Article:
Friday, April 23, 2010

Tips for Momtographers - Fixing a blechy photo


Yesterday, I ran to town to pick up some newspapers, and on my way back, I decided that I was going to go on an explore. I knew I was going to be having a difficult discussion with a state government official shortly, and I wanted to blow off steam and guarantee a good day.

I explored some back roads near my home that I'd never been on before (pics soon), and discovered this beautiful little spot, on the crest of a hill, miles from town.

I turned to leave and saw the jeep nestled in some trees and thought *awesome pic*. *click* What was baffling me was that the display showed the photo kind of dark, and had been most of the day, but often in bright outdoor light it will look that way until I get it home and download it onto the desktop and see it looks great.

No such luck this time.

I hadn't caught that I had changed the settings on my metering causing my photos to look much darker than usual. That's fixed now, but in the meantime, I had some cool photos that were mediocre at best. They needed fixed.


A few minutes in a couple of programs and I took a photo that you might normally delete and turned it into something that (imo) is magazine worthy.

I decided I should show you how I did it.

Keep in mind, I use 2 antiquated programs, and no actions or presets. I know I should, but I'm cheap and this works for me so it's what I do!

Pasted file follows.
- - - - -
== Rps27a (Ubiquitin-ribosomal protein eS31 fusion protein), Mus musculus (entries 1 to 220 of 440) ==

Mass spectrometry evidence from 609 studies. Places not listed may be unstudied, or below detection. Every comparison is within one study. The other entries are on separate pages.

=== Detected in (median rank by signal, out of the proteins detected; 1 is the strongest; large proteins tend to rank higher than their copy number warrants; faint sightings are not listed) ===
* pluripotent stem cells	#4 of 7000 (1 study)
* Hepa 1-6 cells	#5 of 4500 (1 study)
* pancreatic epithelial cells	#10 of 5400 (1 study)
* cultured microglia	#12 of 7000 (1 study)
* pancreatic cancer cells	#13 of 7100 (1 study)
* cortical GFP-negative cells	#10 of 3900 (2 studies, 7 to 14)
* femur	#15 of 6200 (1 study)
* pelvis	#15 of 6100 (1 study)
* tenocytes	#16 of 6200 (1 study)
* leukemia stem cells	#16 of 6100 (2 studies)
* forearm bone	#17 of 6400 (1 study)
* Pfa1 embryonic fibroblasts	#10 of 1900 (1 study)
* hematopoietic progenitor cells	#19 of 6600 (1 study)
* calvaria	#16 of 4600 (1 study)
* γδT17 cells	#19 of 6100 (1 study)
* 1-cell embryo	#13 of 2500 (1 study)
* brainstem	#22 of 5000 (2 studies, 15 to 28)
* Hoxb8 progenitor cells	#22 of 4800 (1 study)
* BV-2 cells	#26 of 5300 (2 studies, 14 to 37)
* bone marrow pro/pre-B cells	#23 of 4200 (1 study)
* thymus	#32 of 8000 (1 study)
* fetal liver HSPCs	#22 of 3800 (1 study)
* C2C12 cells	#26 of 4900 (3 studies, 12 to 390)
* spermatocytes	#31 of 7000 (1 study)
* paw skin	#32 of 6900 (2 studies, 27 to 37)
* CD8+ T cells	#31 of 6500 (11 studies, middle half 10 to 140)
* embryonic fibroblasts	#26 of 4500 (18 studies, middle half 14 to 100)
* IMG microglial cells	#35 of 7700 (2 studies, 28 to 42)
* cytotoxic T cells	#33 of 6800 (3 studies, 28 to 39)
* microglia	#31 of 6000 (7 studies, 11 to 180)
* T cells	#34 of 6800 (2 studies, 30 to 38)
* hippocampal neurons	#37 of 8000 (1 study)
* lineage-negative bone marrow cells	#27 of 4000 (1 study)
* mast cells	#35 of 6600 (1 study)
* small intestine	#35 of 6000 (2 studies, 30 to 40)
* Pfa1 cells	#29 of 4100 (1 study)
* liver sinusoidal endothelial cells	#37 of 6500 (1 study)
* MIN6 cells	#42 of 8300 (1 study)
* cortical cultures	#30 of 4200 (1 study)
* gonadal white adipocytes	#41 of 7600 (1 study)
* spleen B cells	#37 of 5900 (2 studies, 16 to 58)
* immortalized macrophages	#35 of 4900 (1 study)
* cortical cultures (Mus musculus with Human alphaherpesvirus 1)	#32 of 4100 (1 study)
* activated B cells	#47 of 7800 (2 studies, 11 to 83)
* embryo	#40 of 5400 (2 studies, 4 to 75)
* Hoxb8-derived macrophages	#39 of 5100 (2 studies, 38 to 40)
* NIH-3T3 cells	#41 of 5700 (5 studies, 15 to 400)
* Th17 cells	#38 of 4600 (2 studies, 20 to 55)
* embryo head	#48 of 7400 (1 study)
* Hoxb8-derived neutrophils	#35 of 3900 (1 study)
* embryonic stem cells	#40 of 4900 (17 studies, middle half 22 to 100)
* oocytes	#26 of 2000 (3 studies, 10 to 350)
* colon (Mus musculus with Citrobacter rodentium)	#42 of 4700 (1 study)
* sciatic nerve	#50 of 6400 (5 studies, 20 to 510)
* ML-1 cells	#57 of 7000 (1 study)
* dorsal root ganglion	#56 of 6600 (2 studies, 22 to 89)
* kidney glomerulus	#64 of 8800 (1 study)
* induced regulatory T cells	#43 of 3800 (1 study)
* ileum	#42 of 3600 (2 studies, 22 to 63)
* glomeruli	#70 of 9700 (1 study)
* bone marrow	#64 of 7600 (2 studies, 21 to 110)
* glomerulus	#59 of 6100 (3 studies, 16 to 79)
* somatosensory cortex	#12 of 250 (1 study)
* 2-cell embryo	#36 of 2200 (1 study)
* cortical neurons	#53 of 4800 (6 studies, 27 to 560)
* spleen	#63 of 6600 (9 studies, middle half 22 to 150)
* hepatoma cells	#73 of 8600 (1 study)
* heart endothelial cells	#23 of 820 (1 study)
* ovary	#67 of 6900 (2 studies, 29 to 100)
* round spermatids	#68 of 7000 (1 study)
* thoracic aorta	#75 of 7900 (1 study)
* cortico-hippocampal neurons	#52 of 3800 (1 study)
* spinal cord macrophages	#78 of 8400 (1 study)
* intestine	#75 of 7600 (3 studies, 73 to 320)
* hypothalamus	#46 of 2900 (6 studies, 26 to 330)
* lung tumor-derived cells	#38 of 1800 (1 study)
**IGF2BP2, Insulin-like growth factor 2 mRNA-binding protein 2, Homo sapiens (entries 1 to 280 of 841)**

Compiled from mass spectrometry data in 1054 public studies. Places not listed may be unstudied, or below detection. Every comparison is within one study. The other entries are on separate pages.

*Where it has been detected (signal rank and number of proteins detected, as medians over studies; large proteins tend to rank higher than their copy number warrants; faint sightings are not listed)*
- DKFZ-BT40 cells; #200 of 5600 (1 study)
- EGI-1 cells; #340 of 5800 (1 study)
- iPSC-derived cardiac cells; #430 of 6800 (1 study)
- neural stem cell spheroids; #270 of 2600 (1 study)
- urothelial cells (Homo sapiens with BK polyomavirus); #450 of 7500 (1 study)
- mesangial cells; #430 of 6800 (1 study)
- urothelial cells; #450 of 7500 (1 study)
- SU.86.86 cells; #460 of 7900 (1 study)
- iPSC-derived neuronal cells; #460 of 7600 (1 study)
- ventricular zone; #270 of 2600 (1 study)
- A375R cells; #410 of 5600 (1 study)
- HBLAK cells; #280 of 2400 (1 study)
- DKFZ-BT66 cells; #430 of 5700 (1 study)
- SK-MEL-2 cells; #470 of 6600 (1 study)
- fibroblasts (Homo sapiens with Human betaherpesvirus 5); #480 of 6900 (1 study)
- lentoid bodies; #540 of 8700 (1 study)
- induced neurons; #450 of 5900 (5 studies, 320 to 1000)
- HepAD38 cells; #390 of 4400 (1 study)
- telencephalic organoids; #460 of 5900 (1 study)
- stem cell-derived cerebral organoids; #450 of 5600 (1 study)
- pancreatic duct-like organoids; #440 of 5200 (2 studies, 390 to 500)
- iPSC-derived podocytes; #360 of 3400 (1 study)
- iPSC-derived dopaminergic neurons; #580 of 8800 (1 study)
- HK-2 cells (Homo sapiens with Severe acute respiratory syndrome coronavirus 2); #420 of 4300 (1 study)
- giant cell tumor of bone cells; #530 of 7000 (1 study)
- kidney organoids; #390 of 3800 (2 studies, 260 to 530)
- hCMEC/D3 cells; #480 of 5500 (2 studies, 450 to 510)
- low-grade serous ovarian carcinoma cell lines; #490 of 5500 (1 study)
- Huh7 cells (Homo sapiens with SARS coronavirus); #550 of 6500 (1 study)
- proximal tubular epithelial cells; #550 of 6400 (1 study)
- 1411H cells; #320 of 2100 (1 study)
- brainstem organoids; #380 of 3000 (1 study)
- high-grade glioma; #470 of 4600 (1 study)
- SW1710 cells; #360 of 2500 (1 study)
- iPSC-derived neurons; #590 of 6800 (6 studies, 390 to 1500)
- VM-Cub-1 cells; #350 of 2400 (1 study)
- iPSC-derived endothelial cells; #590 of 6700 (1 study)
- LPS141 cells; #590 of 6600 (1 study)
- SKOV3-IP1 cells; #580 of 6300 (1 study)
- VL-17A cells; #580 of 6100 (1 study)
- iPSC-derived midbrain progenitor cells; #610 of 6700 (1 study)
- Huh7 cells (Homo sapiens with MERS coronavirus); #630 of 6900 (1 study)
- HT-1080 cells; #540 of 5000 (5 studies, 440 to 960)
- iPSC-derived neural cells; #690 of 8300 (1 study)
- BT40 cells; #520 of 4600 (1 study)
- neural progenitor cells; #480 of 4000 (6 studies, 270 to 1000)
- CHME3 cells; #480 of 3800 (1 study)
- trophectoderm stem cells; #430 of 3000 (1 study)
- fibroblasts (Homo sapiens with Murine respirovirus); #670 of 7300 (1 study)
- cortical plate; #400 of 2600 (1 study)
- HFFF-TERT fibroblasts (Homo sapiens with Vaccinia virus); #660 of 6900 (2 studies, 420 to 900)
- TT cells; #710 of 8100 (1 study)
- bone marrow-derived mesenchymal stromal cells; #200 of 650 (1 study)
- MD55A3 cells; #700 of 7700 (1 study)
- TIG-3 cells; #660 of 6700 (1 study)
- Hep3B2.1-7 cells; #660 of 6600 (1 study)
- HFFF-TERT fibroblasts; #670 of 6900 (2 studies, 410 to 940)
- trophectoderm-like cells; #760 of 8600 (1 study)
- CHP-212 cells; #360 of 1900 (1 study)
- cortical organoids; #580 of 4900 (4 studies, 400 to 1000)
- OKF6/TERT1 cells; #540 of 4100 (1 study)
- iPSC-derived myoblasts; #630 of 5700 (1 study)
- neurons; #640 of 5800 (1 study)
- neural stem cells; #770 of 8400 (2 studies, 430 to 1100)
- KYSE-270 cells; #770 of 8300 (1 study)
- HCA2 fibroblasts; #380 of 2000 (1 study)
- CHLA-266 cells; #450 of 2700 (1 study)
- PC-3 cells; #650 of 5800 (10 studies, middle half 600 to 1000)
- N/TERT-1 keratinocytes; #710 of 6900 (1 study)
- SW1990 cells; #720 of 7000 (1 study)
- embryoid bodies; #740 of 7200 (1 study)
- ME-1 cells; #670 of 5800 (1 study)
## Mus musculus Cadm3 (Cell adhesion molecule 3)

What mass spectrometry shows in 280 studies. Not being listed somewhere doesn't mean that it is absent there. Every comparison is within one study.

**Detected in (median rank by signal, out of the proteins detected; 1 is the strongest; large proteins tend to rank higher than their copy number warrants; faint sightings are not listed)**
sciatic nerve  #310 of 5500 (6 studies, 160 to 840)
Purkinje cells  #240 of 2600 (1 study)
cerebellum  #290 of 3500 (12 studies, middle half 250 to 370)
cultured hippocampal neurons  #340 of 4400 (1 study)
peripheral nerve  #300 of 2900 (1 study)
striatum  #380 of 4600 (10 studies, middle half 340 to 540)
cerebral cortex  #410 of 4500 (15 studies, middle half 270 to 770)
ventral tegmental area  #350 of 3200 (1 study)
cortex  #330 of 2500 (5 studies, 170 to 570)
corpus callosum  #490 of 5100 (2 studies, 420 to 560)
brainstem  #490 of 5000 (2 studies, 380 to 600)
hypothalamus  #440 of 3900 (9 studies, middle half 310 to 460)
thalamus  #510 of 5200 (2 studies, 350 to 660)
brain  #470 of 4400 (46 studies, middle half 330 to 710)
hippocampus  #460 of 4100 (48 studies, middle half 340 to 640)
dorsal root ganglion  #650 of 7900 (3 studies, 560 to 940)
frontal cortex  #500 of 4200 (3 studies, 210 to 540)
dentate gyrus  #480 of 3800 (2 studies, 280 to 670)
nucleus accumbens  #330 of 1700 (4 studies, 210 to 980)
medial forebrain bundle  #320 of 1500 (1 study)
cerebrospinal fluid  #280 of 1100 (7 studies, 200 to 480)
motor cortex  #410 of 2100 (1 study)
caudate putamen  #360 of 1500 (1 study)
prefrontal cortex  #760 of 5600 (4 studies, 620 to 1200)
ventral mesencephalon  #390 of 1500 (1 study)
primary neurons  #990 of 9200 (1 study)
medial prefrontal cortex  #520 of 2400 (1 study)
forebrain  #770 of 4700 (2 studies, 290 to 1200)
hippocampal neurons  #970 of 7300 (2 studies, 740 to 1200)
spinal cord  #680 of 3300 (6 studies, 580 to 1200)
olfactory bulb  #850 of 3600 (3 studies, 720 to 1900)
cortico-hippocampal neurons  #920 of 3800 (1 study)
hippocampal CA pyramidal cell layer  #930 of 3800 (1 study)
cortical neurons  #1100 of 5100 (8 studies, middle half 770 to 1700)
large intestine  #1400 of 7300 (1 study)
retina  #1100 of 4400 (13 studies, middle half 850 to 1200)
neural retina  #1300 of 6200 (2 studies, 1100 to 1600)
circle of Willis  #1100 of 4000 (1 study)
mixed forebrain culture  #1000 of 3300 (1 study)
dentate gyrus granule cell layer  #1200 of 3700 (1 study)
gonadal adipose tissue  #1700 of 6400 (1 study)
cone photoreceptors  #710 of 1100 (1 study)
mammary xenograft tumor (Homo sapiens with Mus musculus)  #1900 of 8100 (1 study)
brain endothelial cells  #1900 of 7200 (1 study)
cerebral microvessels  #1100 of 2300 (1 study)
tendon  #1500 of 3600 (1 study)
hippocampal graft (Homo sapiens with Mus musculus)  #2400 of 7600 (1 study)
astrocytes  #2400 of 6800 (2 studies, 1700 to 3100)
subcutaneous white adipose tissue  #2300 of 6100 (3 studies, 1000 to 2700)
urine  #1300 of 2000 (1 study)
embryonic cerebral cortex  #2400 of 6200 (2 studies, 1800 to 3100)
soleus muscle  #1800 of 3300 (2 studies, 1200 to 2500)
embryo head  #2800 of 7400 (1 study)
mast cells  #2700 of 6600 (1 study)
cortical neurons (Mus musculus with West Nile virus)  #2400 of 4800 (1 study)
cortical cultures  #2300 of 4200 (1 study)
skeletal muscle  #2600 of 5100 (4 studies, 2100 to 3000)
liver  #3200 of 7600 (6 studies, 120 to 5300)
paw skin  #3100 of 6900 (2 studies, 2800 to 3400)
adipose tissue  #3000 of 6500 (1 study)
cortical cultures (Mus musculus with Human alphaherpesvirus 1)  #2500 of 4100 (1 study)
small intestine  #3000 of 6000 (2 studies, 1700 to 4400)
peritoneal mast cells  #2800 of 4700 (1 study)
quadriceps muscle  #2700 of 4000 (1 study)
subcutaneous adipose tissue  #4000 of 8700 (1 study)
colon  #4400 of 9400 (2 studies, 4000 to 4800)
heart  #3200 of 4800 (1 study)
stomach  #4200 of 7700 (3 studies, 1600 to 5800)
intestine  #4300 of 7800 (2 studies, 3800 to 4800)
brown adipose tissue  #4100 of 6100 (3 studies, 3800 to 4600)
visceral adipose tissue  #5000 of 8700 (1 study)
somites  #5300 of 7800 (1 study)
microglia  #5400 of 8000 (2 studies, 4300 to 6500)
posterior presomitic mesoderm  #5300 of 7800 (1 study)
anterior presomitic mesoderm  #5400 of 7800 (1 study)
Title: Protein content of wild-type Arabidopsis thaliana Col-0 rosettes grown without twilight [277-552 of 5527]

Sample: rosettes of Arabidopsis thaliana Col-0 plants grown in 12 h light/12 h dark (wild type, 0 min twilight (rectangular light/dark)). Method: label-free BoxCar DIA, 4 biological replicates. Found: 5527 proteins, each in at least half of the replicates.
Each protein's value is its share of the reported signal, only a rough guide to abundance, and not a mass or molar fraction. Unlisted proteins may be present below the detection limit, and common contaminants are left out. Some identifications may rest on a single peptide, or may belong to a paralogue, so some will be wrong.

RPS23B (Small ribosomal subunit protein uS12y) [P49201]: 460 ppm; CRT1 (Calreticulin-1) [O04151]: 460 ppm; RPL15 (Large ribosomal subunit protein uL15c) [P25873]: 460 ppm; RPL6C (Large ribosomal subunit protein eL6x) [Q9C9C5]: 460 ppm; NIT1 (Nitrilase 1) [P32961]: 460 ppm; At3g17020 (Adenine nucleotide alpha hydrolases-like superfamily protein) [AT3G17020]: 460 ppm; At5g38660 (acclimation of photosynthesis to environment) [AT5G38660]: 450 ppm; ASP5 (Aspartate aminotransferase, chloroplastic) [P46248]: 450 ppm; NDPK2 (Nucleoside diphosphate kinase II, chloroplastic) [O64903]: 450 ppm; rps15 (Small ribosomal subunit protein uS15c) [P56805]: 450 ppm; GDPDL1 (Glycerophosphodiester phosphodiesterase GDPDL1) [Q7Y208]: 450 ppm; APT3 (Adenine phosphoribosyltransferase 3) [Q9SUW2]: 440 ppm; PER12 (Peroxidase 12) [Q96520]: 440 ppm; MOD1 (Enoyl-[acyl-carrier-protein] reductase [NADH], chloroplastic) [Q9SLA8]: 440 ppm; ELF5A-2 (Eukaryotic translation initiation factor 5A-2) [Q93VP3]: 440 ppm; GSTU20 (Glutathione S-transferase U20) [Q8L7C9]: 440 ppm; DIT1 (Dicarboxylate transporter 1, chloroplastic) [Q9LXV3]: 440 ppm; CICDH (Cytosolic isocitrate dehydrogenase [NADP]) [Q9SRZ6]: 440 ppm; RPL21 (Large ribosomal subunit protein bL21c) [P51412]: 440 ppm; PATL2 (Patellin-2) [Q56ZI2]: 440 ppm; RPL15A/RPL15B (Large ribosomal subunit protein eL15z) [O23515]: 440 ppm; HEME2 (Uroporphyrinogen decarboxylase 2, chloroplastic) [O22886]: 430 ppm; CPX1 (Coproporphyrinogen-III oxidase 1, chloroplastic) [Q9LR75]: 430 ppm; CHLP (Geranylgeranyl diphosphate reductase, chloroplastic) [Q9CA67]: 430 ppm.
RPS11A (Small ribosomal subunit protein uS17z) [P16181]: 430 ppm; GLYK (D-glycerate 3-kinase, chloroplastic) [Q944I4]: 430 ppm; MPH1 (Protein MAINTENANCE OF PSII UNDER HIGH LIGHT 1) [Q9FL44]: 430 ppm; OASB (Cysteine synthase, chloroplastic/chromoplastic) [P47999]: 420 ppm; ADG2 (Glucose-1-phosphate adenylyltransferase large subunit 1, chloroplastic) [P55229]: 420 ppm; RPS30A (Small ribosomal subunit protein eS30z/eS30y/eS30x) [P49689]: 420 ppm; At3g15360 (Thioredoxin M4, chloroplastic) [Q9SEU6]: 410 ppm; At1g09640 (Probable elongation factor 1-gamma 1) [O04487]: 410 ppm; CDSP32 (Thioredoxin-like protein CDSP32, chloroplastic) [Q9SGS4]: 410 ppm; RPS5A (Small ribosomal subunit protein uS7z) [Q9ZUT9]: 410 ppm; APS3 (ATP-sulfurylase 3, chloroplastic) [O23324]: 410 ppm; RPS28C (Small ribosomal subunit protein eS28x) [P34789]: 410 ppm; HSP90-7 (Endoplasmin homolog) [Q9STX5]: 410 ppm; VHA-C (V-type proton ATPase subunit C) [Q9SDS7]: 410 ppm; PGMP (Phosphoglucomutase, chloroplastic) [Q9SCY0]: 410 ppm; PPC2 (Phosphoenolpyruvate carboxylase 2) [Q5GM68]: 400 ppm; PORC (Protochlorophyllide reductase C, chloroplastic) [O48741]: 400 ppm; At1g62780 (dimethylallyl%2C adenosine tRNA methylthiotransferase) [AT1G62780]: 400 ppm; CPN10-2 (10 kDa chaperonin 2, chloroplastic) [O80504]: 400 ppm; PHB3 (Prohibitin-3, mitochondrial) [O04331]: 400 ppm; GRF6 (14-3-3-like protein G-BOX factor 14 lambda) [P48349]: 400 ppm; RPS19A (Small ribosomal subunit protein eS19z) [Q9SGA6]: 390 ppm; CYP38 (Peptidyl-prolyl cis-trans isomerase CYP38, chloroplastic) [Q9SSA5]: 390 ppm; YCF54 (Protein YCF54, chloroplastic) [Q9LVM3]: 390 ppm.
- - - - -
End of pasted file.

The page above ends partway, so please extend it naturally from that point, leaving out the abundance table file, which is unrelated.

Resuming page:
I start buy opening the photo in an old version of Photoshop Elements.


I love the "fill flash" option, and add around 20% light.


It's flat, so I increase the contrast. I don't go too crazy because I know some of the steps down the road will help with the contrast too.


I want all that green to pop, so I increase the saturation about 30%


I then add some vignetting around the edges so it looks like it's nestled in the woods.

Now I save the file, and open it in Paint Shop Pro. Version I use is Ollllllld, however, it is a beloved version and some say one of the best ones ever made, and I agree so I keep using it.


I create a new layer and add an orange color over the whole image 35% opacity.


Then lastly, in the layer properties, I set it to "overlay". It mergest the 2 layers together, gives it a tiny bit of a yellowish cast and makes the light just pop.

It's about 7-8 steps, but it literally takes me 2 minutes to do this.

If you don't want to invest hundreds of dollars on Photoshop, you can try elements, it's around $100. Or, you can go on ebay and search for the software of a version that might be a year or two older than what the current version is. I have saved hundreds this way.

Lastly, there's a free program available called Gimp that is supposed to be similar to Photoshop, but is FREE. I have never used it myself so I can not give you a review, but I have seen some very talented photographers create some amazing stuff with it.

My best advice? Make a copy of your original photo and just play and see what all the buttons do. Control+z (undo) will fix pretty much everything you screw up!


Tracy said...

Beautiful picture, even though I didn't understand a word you said about the process, LOL

Lana said...

Practice practice and play and someday you'll understand!

Tracy said...

No I think I will leave that to my daughters. I will just sit back and enjoy everyone elses photos. :)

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